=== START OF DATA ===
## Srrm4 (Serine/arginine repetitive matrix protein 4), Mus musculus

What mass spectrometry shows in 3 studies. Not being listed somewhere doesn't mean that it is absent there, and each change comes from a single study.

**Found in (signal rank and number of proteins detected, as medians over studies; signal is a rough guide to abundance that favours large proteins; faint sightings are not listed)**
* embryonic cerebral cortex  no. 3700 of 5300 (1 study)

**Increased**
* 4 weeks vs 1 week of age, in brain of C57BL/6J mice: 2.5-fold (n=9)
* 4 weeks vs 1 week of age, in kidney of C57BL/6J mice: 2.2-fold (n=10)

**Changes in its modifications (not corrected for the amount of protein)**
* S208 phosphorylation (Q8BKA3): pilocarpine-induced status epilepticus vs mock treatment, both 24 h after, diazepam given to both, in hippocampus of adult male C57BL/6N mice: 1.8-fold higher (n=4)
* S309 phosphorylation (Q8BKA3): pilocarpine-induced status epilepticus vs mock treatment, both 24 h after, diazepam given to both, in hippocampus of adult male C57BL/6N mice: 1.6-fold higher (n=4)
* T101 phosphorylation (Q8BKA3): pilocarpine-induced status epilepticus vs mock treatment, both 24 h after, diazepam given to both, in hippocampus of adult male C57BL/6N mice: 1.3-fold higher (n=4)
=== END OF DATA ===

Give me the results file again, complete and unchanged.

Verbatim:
## Srrm4 (Serine/arginine repetitive matrix protein 4), Mus musculus

What mass spectrometry shows in 3 studies. Not being listed somewhere doesn't mean that it is absent there, and each change comes from a single study.

**Found in (signal rank and number of proteins detected, as medians over studies; signal is a rough guide to abundance that favours large proteins; faint sightings are not listed)**
* embryonic cerebral cortex  no. 3700 of 5300 (1 study)

**Increased**
* 4 weeks vs 1 week of age, in brain of C57BL/6J mice: 2.5-fold (n=9)
* 4 weeks vs 1 week of age, in kidney of C57BL/6J mice: 2.2-fold (n=10)

**Changes in its modifications (not corrected for the amount of protein)**
* S208 phosphorylation (Q8BKA3): pilocarpine-induced status epilepticus vs mock treatment, both 24 h after, diazepam given to both, in hippocampus of adult male C57BL/6N mice: 1.8-fold higher (n=4)
* S309 phosphorylation (Q8BKA3): pilocarpine-induced status epilepticus vs mock treatment, both 24 h after, diazepam given to both, in hippocampus of adult male C57BL/6N mice: 1.6-fold higher (n=4)
* T101 phosphorylation (Q8BKA3): pilocarpine-induced status epilepticus vs mock treatment, both 24 h after, diazepam given to both, in hippocampus of adult male C57BL/6N mice: 1.3-fold higher (n=4)